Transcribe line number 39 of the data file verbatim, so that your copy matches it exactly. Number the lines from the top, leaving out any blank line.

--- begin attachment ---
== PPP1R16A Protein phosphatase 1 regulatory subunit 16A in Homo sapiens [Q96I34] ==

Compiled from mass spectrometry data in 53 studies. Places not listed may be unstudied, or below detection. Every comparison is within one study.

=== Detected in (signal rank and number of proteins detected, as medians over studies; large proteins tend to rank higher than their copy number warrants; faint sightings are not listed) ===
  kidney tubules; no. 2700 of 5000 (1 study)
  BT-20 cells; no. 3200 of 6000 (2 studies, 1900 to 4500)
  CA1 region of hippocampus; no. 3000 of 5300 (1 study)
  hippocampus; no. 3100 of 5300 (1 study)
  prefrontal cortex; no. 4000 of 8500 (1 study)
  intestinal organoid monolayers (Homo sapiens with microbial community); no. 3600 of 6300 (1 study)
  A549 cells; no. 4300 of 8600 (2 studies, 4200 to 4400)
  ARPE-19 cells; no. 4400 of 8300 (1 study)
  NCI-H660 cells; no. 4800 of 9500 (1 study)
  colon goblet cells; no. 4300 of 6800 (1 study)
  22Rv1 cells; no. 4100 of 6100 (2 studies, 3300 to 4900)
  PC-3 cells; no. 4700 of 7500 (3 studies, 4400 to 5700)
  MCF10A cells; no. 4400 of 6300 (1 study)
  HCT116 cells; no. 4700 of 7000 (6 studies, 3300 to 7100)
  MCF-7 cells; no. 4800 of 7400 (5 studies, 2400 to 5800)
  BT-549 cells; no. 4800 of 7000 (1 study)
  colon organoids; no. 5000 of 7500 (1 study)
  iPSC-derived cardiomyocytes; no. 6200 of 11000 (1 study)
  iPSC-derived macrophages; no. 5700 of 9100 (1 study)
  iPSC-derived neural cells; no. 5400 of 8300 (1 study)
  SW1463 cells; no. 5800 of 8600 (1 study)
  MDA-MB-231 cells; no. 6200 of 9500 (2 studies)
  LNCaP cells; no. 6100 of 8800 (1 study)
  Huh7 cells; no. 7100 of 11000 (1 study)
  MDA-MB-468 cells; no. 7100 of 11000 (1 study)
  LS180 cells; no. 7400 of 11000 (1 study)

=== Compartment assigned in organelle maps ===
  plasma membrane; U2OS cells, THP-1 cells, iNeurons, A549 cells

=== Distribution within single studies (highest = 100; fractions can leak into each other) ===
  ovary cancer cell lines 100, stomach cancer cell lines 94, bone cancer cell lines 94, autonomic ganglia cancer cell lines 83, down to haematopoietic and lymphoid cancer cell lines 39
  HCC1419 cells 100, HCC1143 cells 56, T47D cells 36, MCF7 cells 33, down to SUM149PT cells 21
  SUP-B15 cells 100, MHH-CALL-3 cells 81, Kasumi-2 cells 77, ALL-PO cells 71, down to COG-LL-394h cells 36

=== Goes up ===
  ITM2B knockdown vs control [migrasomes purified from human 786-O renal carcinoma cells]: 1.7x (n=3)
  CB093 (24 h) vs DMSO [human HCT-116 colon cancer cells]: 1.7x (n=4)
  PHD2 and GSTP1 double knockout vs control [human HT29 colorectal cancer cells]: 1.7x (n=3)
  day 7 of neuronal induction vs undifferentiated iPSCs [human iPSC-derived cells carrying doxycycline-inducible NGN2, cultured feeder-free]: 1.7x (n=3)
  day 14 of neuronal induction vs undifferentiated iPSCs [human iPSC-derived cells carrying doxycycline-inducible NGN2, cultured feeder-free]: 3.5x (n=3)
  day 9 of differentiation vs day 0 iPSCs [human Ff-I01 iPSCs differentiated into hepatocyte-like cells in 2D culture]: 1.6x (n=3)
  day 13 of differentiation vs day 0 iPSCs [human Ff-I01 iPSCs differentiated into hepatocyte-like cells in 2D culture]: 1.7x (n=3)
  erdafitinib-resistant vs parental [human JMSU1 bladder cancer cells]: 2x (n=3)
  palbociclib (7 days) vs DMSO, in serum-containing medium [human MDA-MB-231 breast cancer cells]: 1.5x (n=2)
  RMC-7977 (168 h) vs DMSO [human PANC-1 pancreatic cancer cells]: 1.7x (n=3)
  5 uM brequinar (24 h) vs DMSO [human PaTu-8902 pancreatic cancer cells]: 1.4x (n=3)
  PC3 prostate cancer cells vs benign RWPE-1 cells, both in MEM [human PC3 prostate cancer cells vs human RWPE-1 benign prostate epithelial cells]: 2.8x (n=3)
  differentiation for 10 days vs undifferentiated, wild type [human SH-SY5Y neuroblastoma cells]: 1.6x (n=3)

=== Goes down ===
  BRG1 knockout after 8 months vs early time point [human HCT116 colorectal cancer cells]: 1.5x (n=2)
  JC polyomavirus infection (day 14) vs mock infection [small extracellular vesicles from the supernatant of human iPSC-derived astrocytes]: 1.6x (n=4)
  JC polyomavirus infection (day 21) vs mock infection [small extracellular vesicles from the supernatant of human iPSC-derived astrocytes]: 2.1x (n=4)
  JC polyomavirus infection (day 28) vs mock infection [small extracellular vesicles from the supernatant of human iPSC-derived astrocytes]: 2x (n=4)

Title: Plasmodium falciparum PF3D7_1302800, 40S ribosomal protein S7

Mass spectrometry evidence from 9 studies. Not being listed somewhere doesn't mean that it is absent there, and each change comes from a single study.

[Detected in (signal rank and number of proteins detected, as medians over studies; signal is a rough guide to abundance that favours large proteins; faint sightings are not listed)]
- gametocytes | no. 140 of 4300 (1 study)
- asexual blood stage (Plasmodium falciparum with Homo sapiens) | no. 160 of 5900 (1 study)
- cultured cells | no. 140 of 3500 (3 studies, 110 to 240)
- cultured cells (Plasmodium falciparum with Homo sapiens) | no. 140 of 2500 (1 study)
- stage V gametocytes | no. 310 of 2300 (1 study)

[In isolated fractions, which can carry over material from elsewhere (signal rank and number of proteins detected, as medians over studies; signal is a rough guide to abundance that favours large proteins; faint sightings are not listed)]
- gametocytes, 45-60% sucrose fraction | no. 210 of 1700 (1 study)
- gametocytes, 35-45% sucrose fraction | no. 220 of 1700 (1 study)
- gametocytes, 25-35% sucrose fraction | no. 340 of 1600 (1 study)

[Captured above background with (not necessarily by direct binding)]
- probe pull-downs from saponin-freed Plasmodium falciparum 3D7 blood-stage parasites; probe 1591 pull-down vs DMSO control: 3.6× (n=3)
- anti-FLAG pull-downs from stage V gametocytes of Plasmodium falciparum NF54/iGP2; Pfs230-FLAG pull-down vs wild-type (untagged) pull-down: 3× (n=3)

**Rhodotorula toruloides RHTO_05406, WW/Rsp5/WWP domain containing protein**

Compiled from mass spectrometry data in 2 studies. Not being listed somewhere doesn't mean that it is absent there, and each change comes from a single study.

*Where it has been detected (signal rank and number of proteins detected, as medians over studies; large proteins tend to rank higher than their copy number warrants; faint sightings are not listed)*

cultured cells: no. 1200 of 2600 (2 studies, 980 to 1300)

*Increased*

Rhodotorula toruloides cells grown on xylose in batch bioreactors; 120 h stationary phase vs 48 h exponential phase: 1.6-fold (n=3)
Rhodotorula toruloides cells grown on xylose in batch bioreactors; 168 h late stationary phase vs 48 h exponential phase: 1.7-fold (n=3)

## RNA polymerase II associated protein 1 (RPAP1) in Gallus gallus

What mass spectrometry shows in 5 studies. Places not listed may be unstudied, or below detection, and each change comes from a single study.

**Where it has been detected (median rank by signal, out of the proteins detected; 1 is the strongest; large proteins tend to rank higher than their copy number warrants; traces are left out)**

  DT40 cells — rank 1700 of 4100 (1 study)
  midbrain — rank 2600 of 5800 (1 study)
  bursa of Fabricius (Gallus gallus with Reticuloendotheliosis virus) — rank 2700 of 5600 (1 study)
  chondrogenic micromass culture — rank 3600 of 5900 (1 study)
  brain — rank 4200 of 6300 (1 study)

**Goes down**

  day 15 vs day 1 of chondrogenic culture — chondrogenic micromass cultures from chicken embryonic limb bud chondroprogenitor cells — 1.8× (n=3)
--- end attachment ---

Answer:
  PHD2 and GSTP1 double knockout vs control [human HT29 colorectal cancer cells]: 1.7x (n=3)